An Affordable Prefabbed Passive House Line Is Launched
It used to be that a green home was an expensive home. Call it a combination of higher material costs and the need for a little more know-how than the kind that goes into your average tract home — the upshot was that building green was out of reach for a lot of the people. Slowly, though, that’s been changing, and one of the key factors in increasing the cost-effectiveness of green building has been prefabrication.
A number of different companies have been making a name for themselves with LEED-ready prefabs in recent years, including Blu Homes. Now Jetson Green reports that Bensonwood Homes of New Hampshire — a precision builder best known for high-end timber frame and panelized custom homes — has launched a line of high-performance prefab Unity Homes designed to Passive House standards, out of the box.
image via Unity Homes
This new line of prefabs is based on Bensonwood’s original Unity House, a net-zero energy residence it constructed on the campus of Unity College in Maine that received LEED Platinum certification back in 2008.
The Unity line consists of four unique, flat-packed prefab homes, each of which are engineered to consume 50 to 75 percent less energy than standard new home. Impressively, these homes are made to go up nearly air-tight, and pass the rigorous demands of Passive House certification: triple-paned Loewen windows, high levels of cellulose insulation (R35 walls and R44 roof), buttoned-up building shells, energy recovery ventilators, air-source heat pumps and more. Add a solar power system, and you can kick your new Unity house up to net zero status.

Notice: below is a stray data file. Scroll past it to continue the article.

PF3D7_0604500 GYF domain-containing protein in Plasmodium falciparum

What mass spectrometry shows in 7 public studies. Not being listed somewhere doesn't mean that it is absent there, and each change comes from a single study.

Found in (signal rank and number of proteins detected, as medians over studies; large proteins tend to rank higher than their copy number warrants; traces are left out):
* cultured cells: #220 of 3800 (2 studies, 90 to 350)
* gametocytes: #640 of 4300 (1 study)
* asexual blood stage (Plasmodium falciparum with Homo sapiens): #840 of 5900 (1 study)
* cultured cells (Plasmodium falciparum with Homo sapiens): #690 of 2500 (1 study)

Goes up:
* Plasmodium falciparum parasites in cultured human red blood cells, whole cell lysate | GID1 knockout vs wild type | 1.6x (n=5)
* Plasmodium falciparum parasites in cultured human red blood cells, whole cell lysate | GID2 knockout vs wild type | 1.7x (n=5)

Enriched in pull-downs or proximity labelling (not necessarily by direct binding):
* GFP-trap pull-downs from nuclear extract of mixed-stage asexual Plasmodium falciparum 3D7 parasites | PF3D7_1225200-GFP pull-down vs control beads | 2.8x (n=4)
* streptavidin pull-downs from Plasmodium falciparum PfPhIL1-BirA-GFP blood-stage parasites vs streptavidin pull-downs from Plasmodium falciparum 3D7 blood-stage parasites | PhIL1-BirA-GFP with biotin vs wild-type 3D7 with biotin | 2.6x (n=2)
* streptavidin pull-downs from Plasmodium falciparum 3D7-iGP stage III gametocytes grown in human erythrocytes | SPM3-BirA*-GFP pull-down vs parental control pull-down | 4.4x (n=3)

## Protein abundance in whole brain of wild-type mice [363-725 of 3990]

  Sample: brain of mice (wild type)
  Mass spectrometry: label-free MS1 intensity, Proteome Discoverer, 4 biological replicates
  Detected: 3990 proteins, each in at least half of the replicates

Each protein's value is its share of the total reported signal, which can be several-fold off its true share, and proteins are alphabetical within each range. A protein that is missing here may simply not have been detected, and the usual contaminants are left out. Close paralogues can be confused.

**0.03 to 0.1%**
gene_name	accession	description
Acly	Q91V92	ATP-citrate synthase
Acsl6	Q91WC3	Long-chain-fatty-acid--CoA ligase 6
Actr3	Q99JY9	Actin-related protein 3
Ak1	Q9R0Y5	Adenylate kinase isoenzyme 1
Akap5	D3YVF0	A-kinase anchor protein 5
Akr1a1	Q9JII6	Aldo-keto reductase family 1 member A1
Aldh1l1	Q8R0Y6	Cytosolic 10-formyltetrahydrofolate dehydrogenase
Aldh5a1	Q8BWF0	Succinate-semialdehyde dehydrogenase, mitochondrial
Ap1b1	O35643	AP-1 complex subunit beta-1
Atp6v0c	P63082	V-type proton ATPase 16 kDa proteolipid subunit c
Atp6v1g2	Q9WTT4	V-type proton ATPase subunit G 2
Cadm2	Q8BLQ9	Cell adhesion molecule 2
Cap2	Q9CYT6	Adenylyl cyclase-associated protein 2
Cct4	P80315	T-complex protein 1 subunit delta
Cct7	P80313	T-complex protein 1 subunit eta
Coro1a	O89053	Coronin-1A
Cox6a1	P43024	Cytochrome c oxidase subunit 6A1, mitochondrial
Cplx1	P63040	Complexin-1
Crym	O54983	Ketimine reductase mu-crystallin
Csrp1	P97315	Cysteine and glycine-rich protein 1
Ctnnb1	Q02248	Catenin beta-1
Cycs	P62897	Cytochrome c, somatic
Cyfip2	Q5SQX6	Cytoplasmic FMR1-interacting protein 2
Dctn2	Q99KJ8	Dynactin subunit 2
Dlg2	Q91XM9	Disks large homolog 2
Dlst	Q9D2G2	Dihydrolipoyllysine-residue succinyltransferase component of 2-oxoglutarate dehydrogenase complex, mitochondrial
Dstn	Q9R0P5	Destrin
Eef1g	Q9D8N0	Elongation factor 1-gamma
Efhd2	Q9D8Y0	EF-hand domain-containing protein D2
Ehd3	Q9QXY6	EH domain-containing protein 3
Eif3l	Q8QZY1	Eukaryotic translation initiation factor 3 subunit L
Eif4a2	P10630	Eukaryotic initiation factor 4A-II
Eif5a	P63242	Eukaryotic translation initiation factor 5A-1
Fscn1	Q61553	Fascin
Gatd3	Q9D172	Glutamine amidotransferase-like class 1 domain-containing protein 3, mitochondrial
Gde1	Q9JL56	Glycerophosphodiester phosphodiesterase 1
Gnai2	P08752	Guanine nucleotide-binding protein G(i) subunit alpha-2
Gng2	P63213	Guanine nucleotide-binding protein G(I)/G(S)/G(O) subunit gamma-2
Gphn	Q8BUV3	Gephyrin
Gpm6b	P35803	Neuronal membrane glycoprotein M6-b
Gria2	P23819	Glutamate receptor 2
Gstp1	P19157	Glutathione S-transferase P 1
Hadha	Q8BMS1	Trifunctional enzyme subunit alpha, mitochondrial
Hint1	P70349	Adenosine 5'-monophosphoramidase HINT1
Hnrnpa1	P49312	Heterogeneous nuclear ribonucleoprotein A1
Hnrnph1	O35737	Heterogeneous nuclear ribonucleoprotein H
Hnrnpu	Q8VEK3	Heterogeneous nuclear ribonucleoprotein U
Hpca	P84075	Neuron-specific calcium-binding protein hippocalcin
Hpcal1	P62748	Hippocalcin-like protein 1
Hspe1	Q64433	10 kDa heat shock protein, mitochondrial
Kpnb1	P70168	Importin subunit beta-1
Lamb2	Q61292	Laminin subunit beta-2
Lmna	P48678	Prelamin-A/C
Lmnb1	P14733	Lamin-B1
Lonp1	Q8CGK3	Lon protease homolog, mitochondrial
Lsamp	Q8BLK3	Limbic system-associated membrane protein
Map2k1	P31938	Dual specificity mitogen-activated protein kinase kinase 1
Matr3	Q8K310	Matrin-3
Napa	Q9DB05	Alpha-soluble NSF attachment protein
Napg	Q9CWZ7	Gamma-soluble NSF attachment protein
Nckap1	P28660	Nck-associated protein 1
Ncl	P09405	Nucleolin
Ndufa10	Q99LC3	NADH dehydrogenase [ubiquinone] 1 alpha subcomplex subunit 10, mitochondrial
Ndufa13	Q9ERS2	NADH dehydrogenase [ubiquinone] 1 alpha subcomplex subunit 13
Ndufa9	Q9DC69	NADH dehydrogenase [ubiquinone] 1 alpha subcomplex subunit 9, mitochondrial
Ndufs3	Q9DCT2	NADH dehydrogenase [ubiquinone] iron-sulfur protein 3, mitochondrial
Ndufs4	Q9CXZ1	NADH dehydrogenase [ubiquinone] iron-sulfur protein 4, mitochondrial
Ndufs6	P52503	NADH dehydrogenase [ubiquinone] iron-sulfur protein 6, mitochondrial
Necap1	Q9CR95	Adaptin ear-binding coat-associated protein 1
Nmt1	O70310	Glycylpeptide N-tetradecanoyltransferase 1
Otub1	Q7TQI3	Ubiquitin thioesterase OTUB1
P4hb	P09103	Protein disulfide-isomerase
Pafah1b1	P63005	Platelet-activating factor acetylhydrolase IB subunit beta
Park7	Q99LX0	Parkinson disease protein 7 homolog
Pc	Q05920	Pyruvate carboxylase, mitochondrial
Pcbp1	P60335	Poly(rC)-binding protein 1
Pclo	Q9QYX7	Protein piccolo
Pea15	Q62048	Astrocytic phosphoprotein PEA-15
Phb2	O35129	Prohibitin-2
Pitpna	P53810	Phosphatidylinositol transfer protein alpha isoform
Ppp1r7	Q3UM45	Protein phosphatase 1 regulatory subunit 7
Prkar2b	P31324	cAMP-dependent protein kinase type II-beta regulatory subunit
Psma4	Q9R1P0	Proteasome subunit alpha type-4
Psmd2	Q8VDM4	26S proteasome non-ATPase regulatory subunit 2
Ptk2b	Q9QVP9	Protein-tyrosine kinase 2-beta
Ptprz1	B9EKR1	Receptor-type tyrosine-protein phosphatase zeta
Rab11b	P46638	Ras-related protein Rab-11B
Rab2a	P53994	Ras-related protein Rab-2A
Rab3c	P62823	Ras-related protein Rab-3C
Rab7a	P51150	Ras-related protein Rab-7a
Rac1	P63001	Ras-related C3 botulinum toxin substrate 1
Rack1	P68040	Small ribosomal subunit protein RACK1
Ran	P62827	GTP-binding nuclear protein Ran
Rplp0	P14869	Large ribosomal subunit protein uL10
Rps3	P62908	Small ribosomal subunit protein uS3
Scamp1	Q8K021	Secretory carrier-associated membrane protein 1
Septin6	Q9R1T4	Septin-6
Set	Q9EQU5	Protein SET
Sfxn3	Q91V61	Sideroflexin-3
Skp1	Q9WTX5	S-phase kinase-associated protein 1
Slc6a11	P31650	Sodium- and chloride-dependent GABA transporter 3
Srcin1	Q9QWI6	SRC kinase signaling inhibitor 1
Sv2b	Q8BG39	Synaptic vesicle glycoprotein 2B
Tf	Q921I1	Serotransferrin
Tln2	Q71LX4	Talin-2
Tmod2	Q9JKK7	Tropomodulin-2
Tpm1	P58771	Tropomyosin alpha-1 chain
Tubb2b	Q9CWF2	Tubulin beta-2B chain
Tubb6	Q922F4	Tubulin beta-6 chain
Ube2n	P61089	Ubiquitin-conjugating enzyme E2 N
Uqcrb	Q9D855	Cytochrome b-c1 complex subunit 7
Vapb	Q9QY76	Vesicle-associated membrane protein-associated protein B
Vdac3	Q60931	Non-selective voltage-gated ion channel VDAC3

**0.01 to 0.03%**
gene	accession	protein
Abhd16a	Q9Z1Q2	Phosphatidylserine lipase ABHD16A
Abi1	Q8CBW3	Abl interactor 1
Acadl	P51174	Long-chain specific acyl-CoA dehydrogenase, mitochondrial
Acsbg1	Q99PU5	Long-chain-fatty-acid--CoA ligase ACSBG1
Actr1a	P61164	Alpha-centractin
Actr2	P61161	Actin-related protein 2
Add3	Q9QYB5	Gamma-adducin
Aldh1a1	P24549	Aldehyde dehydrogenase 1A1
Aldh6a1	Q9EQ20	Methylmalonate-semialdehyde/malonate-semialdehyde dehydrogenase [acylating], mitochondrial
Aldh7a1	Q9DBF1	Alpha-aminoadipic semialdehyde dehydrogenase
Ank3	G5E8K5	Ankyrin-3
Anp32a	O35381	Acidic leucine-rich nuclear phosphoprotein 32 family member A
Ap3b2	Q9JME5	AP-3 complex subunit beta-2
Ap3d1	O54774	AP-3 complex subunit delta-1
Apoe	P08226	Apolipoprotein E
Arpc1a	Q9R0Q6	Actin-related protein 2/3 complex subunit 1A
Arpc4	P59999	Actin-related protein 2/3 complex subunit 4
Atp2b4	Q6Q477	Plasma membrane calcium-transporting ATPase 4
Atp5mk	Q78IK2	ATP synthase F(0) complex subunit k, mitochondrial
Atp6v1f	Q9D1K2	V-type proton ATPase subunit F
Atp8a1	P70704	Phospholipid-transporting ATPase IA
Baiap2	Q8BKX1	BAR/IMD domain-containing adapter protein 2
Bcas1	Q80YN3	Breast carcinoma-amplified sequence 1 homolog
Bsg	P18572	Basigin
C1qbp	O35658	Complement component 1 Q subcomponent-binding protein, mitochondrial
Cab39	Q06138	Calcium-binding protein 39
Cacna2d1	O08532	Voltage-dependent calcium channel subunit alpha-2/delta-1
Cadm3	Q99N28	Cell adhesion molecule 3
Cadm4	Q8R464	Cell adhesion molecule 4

image via Unity Homes
The Unity line consists of the Tradd, a Cape Cod-style residence (2,056 – 2,452 square feet); the Xyla, and “all-American” single-floor bungalow (1,113 – 1,591 square feet); the Värm, a Swedish farmhouse-style residence (1,782 – 2,896 square feet); and the Zūm, a contemporary modern home (1,594 – 2,133-square-feet). Prices for these homes range from just under $200,000 to $450,000 (not counting permits, taxes, site excavation, etc.) More information is available online.
Susan DeFreitas has covered all manner of green technology for EarthTechling since 2009. She is a graduate of Prescott College for the Liberal Arts and the Environment, and has a background in marketing green businesses. Her work on green living has been featured in Yes! Magazine, the Utne Reader and Natural Home.